The genus Carpinus has 30 to 40 species found in northern temperate regions, with the majority in east Asia, two in Europe, and only one in eastern North America. This one is known locally as Ironwood, or Blue beech and, elsewhere, as American hornbeam, all names for Carpinus caroliniana. This is an elegant small tree native from southern Ontario east to Maine, south to Louisiana and northern Florida.

Trees like Ironwood are so often overlooked in home landscaping because they apparently lack the dazzle of trees with bloom or fruit. But this tree proves that less is more. It's a small tree reaching heights of only 20 to 30 feet with a similar spread. The trunk is often fluted, smooth and greyish-green. The pretty leaves open chartreuse in spring and filter light into a golden shade that is one of this tree’s most subtle yet attractive attributes. The autumn color is a subtle orange to yellow and, as the leaves are small, there is rarely much litter in winter. The male and female catkins appear in spring at the same time as the leaves and the fruit is a small papery nutlet that hangs at branch tips and flutters prettily in the lightest breeze.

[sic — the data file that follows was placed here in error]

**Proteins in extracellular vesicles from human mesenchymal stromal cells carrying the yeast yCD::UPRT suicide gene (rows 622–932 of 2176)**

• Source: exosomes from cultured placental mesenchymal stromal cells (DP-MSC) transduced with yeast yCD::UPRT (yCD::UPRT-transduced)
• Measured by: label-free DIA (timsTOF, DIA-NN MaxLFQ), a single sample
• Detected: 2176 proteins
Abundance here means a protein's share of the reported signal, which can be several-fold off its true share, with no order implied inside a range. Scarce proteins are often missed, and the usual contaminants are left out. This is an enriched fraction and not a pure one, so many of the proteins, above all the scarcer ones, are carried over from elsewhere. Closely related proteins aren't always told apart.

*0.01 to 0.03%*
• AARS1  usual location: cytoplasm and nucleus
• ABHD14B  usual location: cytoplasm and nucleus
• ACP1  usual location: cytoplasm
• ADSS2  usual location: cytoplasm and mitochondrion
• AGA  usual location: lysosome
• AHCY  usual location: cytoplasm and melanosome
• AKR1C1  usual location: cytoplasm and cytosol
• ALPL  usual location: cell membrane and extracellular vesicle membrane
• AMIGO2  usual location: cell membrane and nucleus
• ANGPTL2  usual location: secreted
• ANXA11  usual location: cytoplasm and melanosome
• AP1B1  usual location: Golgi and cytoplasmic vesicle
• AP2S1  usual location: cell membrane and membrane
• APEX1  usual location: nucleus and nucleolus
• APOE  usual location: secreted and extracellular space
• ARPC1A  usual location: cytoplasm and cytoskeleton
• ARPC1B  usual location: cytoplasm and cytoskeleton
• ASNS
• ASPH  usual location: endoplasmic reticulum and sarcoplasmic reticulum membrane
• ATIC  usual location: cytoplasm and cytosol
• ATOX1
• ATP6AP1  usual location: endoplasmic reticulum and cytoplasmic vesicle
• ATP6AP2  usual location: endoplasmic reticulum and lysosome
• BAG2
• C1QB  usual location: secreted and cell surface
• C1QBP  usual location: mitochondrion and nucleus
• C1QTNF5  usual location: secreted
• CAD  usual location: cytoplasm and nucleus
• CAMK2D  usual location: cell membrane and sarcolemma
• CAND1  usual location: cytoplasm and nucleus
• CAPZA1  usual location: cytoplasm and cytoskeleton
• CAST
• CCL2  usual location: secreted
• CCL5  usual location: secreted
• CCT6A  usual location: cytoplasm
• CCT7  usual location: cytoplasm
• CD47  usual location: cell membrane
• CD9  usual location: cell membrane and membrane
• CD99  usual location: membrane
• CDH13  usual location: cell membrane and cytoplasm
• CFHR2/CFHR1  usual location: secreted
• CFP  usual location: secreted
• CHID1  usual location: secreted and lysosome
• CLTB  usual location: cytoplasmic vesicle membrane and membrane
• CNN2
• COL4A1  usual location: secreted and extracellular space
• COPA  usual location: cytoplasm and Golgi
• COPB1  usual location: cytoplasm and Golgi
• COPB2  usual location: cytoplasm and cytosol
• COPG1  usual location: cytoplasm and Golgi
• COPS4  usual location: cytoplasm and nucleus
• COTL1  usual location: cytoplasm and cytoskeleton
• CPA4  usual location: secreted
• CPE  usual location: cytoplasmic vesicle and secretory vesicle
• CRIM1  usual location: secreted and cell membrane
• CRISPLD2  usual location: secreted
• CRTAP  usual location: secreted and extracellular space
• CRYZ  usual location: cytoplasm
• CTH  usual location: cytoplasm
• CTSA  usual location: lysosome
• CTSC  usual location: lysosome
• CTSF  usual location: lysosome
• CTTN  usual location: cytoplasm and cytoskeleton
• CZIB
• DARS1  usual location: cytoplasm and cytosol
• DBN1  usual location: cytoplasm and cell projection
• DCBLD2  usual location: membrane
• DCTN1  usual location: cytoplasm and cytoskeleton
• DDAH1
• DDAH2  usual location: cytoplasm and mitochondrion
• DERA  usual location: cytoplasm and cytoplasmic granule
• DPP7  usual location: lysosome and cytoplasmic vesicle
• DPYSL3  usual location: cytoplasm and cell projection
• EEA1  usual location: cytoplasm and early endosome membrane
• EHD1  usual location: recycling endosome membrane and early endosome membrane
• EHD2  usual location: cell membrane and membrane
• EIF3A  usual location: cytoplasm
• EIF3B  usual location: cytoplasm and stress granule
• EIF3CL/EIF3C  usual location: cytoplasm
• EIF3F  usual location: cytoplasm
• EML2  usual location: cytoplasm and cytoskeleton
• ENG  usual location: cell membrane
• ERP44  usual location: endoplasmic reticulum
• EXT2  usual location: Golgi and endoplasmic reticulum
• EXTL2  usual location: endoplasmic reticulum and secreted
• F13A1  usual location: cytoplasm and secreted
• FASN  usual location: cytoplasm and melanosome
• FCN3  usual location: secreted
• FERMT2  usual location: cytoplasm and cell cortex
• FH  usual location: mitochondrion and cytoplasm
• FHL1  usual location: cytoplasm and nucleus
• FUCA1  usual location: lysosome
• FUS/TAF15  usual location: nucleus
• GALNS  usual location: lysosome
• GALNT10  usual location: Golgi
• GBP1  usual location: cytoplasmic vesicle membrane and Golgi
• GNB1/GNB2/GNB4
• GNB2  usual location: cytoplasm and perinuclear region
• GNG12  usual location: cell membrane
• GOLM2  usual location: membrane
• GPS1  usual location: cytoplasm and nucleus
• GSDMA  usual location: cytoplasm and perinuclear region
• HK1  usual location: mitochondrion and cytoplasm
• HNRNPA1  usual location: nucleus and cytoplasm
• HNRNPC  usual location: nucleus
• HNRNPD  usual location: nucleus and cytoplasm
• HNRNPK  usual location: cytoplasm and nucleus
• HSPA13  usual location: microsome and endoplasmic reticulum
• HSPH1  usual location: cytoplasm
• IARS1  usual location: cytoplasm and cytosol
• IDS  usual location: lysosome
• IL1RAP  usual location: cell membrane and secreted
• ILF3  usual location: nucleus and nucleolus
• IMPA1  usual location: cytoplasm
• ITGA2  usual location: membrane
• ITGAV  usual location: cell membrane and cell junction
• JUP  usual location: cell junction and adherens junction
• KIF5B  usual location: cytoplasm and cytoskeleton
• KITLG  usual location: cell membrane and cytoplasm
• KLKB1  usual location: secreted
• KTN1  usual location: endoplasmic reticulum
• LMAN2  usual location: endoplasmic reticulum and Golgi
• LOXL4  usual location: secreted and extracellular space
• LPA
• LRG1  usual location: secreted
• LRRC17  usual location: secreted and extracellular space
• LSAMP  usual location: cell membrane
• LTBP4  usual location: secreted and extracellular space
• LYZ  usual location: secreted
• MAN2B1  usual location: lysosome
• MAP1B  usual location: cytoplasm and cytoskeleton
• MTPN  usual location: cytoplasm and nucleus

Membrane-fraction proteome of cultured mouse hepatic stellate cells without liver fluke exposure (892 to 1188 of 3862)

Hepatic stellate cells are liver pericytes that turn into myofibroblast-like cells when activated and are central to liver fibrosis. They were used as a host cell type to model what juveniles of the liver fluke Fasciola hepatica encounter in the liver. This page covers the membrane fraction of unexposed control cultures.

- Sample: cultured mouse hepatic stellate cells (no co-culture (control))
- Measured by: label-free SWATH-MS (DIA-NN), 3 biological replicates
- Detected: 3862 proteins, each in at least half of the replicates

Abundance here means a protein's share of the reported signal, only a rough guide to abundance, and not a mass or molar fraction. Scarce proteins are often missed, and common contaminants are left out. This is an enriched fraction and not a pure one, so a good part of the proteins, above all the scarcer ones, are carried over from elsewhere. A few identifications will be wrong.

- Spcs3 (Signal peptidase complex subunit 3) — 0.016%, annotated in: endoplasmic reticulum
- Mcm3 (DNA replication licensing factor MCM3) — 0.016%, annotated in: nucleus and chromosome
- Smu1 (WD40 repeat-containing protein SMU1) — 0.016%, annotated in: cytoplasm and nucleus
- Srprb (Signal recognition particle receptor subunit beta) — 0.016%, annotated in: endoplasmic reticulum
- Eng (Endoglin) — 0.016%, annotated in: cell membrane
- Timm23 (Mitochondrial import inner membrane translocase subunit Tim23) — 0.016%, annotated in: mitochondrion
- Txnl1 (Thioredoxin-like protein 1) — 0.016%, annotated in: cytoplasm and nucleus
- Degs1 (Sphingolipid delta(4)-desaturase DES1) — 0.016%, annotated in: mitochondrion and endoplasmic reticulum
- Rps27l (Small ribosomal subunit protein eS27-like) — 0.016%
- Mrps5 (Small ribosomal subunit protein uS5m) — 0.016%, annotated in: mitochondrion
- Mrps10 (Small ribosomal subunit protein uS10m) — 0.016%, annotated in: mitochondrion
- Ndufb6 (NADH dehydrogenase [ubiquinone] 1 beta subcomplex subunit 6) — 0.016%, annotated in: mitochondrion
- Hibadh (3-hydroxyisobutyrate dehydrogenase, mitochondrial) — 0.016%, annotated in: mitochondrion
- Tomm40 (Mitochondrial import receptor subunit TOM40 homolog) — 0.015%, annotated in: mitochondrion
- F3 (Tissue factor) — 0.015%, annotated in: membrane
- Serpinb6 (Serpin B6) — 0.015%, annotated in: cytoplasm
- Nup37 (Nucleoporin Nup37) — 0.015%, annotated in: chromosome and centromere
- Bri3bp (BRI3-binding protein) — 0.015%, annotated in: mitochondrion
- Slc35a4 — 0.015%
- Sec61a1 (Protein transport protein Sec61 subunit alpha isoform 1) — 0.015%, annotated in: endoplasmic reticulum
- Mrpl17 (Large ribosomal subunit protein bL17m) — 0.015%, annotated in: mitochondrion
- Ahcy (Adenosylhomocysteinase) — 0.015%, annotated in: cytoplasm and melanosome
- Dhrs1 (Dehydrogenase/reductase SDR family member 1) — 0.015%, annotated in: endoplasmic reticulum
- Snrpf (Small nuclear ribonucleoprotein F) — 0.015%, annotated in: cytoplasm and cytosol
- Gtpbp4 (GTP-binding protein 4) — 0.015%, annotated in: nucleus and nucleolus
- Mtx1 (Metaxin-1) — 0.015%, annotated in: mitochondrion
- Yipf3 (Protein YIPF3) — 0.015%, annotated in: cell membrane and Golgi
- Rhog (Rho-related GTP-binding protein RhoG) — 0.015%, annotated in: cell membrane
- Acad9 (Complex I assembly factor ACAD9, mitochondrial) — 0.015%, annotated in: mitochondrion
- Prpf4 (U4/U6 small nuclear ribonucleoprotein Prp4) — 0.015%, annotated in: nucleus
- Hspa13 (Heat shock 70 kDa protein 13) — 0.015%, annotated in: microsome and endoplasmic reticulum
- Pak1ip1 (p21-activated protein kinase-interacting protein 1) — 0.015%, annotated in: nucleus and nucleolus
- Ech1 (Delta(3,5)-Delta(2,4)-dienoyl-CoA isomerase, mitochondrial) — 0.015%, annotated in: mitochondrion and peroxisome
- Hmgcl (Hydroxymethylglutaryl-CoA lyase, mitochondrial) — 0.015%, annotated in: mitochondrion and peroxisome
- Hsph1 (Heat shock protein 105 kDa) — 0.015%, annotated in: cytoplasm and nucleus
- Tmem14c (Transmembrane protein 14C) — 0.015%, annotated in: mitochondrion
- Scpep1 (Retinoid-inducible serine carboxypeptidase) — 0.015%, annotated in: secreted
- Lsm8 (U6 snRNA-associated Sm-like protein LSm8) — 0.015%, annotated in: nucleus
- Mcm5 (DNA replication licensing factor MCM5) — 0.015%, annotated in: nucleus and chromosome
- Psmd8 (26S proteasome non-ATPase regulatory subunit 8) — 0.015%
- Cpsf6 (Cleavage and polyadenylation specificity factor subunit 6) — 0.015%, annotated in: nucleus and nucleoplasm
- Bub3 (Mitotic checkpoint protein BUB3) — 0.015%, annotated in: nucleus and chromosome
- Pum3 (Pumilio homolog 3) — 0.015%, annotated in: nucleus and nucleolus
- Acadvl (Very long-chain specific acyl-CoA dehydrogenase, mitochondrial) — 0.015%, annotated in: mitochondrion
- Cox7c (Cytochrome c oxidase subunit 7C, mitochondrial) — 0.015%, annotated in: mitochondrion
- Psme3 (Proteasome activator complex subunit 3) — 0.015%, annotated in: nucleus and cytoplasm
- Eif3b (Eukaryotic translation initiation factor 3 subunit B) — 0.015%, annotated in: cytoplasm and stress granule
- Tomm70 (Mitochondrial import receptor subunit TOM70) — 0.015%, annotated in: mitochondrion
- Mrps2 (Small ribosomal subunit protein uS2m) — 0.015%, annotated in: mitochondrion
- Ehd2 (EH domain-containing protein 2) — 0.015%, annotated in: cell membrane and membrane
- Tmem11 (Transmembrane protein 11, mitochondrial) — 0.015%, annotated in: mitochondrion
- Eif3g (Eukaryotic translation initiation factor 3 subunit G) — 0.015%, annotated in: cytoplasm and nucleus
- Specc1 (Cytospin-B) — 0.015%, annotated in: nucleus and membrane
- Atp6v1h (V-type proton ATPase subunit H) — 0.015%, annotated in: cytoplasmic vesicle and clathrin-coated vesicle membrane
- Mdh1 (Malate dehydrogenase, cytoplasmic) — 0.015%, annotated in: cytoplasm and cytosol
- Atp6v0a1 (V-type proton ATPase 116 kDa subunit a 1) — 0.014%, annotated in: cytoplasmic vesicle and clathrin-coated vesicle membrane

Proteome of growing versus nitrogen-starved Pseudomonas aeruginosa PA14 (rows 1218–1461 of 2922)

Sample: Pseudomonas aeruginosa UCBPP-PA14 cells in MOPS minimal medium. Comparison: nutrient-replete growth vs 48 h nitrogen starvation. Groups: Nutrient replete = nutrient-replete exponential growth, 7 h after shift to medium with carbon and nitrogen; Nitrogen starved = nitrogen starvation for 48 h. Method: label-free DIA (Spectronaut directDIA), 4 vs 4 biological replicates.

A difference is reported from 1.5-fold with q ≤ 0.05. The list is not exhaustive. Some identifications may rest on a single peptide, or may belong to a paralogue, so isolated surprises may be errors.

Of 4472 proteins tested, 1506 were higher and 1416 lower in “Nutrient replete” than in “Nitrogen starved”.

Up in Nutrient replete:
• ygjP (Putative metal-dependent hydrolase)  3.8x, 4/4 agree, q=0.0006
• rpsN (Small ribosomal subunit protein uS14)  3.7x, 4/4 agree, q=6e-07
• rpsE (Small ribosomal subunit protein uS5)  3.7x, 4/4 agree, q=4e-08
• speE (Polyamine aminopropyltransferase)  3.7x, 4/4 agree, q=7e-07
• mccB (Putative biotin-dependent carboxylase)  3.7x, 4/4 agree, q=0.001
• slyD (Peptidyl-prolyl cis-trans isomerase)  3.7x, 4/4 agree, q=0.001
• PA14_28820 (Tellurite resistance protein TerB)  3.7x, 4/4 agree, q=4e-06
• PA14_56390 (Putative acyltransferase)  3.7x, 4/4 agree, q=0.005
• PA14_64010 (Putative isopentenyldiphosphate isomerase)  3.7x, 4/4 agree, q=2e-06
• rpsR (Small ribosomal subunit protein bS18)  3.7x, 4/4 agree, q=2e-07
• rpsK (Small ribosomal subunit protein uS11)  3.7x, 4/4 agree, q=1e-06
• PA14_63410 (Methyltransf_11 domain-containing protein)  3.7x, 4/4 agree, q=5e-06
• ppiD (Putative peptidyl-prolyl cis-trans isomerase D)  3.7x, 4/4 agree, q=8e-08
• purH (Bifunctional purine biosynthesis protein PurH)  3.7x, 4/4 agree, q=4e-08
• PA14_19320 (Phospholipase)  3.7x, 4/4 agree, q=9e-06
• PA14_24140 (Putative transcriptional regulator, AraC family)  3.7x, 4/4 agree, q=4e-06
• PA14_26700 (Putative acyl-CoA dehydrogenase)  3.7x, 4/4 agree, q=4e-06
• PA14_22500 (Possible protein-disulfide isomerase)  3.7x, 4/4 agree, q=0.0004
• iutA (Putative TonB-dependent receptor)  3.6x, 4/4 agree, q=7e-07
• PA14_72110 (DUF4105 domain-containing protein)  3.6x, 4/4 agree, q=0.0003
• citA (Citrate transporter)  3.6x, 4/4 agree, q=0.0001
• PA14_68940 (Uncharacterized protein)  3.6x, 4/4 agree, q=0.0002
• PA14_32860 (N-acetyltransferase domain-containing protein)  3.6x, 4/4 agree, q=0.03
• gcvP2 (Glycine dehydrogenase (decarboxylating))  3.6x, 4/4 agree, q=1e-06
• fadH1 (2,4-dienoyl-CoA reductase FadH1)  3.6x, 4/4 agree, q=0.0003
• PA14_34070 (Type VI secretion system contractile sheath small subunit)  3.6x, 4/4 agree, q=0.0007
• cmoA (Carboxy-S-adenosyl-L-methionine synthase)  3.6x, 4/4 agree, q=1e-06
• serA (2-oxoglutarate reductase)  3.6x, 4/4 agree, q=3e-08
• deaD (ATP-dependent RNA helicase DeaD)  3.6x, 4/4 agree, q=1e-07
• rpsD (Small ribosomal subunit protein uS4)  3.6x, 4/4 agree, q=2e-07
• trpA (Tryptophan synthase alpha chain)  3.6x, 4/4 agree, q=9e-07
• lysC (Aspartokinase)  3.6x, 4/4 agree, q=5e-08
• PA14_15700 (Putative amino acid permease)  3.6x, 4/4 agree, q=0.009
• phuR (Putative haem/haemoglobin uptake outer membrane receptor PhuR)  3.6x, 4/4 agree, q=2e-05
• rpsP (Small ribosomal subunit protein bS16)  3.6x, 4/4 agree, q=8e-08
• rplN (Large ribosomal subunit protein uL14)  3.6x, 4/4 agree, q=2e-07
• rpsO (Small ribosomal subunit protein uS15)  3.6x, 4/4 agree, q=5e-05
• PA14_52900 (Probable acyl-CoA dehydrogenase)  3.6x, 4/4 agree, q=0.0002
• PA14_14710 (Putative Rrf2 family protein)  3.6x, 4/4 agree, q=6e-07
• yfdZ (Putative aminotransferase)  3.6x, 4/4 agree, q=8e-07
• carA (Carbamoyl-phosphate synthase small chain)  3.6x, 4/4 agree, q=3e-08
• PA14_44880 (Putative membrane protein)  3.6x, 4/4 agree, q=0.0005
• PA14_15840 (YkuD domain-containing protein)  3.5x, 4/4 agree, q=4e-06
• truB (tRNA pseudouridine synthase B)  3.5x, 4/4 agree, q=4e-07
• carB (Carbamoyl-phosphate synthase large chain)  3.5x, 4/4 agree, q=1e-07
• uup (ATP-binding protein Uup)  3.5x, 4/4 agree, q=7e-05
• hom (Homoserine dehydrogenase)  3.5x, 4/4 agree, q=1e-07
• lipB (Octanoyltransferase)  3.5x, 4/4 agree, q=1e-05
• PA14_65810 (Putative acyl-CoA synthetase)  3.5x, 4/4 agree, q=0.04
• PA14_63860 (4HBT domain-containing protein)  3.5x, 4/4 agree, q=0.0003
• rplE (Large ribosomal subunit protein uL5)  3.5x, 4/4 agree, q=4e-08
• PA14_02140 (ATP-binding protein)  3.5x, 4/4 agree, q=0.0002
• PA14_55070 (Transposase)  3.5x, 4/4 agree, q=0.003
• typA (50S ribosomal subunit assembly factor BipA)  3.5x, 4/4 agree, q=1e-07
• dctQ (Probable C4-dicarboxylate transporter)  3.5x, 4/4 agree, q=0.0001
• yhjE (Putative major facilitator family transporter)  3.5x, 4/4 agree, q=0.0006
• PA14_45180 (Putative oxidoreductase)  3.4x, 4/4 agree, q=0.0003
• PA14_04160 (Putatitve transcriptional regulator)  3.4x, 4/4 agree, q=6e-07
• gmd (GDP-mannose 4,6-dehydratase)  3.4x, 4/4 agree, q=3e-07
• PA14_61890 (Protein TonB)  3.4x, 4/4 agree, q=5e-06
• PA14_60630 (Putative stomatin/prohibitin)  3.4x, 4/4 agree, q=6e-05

It grows slowly and is a size that is easily accommodated in any garden. It would make an excellent courtyard specimen and is perfect to shade a garden bench. Its rounded form and sculptural trunk would create a contemplative atmosphere by its simple beauty.

It will grow in partial shade with an attractive open habit and will thrive in full sun with a denser growth. It can tolerate partial inundation but is intolerant of drought and alkaline soils.

American hornbeam thrives across most of the US, the UK, Australia and New Zealand. It may be hard to find though as it is not likely to be found in discount plant nurseries.

Trees with similar qualities would include the European hornbeam, Carpinus betulus; the Japanese loose-flowered hornbeam, Carpinus laxiflora; the American hop-hornbeam, Ostrya virginiana; and the Japanese hop-hornbeam, Ostrya japonica.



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